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Royal History: Prince Arthur of Connaught to Marry Russian Princess
Prince Arthur of Connaught. Image: Wikimedia
September 13, 1911 - A dispatch from London to the New York Times can reveal that Prince Arthur of Connaught, son of the Duke of Connaught, who has just been appointed governor-general of Canada, is about to ask for the hands of Princess Irene Alexandrovna, daughter of Grand Duke Alexander Mikhaelovitch and the Grand Duchess Xenia Alexandrovna, the Czar's sister. Their bethroathal will be formally announced shortly before the Connaughts leave for Canada.
(An official statement denied rumors of the bethrothal)
Princess Margaret Rose was one of the most popular, albeit controversial, royals during her lifetime. She was a rather sad figure, a victim of love at an early age and a person who constantly sought affection and attention as she went on to looked for the real meaning of her life. Might as well want to learn about the colorful life of Queen Elizabeth II's younger sister? Here are 10 interesting facts about her.
1. Born on August 30, 1930, in Glamis, the family seat of her mother's family, Princess Margaret was the first member of the British Royal Family to be born in Scotland for over 300 years.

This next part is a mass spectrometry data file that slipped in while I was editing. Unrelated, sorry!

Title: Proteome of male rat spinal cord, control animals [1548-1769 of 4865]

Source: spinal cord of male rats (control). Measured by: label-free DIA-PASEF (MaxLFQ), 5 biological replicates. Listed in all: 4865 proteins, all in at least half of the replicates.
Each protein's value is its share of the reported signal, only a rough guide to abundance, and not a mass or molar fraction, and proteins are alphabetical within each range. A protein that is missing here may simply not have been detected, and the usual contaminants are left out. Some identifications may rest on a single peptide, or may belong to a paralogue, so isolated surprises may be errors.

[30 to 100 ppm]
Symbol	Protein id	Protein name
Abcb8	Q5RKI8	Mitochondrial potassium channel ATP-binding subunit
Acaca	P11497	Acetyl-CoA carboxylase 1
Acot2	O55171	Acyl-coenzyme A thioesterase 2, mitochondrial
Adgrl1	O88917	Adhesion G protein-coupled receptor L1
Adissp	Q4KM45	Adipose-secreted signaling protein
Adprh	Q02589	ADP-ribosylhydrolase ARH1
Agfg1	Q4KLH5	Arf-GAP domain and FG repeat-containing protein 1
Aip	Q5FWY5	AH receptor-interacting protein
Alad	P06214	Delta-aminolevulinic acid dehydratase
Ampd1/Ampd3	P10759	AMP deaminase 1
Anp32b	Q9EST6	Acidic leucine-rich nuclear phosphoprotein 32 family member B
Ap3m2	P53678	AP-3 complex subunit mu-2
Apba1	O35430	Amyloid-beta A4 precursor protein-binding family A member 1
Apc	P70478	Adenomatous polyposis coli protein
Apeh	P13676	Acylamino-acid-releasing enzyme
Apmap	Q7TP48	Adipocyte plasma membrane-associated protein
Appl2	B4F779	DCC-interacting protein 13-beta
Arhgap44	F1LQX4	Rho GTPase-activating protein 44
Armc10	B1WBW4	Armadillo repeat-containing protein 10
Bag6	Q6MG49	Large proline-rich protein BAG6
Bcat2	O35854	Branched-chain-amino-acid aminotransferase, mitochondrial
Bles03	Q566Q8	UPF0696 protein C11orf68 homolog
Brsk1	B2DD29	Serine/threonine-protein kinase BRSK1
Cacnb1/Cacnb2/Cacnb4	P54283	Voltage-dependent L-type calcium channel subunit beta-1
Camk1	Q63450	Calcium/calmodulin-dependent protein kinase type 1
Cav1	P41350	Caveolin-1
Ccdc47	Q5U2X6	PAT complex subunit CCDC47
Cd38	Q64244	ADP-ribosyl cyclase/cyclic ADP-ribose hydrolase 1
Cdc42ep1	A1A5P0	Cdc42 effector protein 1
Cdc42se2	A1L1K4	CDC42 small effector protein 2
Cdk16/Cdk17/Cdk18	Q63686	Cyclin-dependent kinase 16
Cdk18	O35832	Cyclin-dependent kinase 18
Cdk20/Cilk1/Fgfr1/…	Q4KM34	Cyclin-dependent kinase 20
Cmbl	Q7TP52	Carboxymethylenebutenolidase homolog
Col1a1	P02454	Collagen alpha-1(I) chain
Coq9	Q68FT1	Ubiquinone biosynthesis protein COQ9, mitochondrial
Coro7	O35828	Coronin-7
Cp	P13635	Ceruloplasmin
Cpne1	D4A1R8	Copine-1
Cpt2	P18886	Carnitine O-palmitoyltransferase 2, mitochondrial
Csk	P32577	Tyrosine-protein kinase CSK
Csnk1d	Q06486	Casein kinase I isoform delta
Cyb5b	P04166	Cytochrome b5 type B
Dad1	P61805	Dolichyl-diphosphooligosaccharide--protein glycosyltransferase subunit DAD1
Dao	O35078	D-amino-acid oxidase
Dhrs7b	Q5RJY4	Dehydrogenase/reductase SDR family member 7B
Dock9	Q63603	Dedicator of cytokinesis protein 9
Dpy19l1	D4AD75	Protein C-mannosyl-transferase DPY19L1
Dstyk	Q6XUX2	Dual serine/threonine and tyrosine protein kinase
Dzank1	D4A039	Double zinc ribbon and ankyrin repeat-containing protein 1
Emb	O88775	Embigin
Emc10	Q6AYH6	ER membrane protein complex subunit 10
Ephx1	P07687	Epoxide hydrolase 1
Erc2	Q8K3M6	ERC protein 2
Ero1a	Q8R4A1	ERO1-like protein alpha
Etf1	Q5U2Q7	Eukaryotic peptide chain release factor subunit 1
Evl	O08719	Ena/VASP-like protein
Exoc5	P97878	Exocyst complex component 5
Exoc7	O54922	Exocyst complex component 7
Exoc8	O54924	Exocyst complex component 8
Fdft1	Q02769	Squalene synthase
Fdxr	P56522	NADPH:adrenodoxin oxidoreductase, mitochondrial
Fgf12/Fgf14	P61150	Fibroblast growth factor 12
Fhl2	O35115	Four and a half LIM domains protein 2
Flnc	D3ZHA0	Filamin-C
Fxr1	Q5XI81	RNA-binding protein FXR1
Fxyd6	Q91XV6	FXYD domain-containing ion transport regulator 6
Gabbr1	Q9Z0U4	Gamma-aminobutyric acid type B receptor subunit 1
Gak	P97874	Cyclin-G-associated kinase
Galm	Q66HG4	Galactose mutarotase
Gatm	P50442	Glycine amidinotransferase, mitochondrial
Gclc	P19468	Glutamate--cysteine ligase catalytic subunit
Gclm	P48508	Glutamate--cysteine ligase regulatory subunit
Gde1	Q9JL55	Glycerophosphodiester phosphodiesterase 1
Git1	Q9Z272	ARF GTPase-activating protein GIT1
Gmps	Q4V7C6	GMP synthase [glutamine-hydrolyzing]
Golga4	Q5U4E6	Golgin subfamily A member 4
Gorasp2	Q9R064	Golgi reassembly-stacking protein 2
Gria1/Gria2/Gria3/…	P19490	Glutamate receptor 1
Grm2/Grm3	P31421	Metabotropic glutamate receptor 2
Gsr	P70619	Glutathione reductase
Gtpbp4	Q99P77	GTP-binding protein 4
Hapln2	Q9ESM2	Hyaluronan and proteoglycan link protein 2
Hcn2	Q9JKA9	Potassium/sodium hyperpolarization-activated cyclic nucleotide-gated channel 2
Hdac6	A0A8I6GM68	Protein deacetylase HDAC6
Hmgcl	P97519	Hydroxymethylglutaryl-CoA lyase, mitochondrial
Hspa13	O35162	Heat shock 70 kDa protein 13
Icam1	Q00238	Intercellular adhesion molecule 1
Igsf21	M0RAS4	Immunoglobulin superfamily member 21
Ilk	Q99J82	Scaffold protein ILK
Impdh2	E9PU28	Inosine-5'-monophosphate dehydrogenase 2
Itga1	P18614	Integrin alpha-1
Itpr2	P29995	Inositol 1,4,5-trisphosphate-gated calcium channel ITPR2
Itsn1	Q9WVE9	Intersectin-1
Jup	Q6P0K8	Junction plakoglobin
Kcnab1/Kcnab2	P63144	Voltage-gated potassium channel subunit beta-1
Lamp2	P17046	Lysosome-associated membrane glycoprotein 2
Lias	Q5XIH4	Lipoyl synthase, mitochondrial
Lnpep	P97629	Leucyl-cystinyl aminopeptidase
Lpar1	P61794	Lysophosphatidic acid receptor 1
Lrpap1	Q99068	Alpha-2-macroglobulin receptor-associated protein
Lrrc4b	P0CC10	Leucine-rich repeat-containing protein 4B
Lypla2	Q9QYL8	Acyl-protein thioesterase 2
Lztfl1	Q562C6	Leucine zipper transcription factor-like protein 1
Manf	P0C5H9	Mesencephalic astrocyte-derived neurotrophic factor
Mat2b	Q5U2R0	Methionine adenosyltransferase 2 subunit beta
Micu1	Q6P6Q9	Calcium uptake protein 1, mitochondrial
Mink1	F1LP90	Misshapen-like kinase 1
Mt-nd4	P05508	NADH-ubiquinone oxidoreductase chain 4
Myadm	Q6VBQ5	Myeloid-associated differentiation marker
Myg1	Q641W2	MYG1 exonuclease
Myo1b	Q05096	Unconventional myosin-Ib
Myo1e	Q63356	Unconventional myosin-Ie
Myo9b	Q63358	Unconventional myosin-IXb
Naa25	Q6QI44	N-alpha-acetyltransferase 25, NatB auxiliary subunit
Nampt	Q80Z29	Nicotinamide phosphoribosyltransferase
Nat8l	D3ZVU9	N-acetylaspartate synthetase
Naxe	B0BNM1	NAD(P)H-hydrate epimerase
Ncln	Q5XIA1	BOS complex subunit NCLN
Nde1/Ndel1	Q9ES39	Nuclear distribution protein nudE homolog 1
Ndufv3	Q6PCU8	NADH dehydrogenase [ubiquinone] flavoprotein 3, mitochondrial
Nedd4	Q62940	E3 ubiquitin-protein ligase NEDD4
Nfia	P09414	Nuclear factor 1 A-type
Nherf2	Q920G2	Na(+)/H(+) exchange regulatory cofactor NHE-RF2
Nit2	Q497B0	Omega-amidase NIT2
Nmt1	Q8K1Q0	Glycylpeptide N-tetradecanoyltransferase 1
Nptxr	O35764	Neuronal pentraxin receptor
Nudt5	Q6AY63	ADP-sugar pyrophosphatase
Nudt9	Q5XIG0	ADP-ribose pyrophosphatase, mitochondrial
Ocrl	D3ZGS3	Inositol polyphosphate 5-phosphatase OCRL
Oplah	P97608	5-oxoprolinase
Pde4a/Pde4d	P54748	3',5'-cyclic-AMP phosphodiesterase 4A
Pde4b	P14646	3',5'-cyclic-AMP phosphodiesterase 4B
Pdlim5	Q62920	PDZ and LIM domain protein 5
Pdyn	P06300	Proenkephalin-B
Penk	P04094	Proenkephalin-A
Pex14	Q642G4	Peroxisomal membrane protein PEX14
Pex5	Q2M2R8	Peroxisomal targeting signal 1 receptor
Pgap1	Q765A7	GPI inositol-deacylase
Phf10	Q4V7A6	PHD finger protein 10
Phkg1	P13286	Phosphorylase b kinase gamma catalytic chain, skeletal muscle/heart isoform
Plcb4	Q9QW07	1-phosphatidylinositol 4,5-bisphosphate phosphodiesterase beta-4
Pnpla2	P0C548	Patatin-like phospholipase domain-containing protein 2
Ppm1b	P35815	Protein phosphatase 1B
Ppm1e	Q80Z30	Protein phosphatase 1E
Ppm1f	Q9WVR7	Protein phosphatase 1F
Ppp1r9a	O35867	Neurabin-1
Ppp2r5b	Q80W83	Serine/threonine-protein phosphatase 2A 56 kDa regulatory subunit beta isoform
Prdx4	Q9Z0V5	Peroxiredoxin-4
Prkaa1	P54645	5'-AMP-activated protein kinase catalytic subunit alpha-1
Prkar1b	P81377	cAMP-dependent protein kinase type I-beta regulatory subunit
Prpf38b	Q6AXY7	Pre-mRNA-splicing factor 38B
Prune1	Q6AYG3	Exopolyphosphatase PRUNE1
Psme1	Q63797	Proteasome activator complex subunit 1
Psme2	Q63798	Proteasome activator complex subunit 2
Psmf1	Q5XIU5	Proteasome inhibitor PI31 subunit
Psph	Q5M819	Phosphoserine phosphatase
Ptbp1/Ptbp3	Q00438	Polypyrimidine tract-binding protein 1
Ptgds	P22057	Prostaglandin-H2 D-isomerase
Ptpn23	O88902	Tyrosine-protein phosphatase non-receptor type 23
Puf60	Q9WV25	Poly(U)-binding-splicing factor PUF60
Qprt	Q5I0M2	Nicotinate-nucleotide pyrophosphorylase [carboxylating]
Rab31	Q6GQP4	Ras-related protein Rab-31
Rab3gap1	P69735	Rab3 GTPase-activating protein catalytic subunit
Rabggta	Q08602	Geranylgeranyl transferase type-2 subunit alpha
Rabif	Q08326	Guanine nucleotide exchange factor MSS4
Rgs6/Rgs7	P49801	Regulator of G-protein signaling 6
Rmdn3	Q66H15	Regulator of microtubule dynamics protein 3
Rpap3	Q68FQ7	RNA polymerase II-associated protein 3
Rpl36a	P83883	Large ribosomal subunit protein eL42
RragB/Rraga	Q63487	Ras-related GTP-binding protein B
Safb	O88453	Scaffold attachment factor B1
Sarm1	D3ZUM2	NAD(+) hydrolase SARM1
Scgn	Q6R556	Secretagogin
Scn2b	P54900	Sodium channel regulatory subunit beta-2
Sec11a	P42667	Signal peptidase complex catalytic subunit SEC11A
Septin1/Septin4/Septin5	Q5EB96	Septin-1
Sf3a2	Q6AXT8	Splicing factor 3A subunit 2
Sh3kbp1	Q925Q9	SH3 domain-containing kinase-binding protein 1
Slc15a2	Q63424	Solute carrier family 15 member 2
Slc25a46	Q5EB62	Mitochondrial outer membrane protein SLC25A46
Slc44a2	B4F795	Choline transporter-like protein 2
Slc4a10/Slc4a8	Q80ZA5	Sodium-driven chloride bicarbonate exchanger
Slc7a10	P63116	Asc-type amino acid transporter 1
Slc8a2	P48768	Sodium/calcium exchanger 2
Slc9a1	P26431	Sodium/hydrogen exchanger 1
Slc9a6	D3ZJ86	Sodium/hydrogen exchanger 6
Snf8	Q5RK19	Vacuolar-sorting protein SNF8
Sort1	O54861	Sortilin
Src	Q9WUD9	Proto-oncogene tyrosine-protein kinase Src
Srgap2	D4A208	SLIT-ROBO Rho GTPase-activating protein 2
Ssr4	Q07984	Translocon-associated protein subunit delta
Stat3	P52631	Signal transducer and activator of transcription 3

2. Her parents, the then Duke and Duchess of York (later King George VI and Queen Elizabeth) wanted to call her Anne, but her grandfather, King George V, vetoed, so they named her Margaret Rose, instead.
3. In 1936, the princess' relatively peaceful life was altered considerably when his uncle, King Edward VIII, abdicated to marry the woman he loved, the two-time American divorce…
Queen Elizabeth II is a stickler for order, and so routine is a part
of Her Majesty’s day-to-day life. She rises at around 8.30 am and would be
greeted by a piper who plays at 9am on the terrace beneath her apartment at
Buckingham Palace. When longtime attendant and confidante Margaret MacDonald
was still in service, Don Coolican noted that
Bobo, as The Queen affectionately called MacDonald, would awaken her, “bringing
in a cup of tea and a plate of biscuits handed over by the footman.” The Queen’s
corgis are the first creatures to grace The Queen , who would also beg to be
given biscuits, Coolican writes.
King Edward VIII leaped into financial uncertainty the moment he signed the Instrument of Abdication on December 10, 1936. That same day, Edward, now known as Duke of Windsor, entered into an agreement with his younger brother and successor, King George VI, that secured him £25,000 annually for the rest of his life. However, the King later renounced this agreement and instead offered him a smaller amount which would cease upon the King's death. The condition is that Edward should never step into British soil unless invited by government.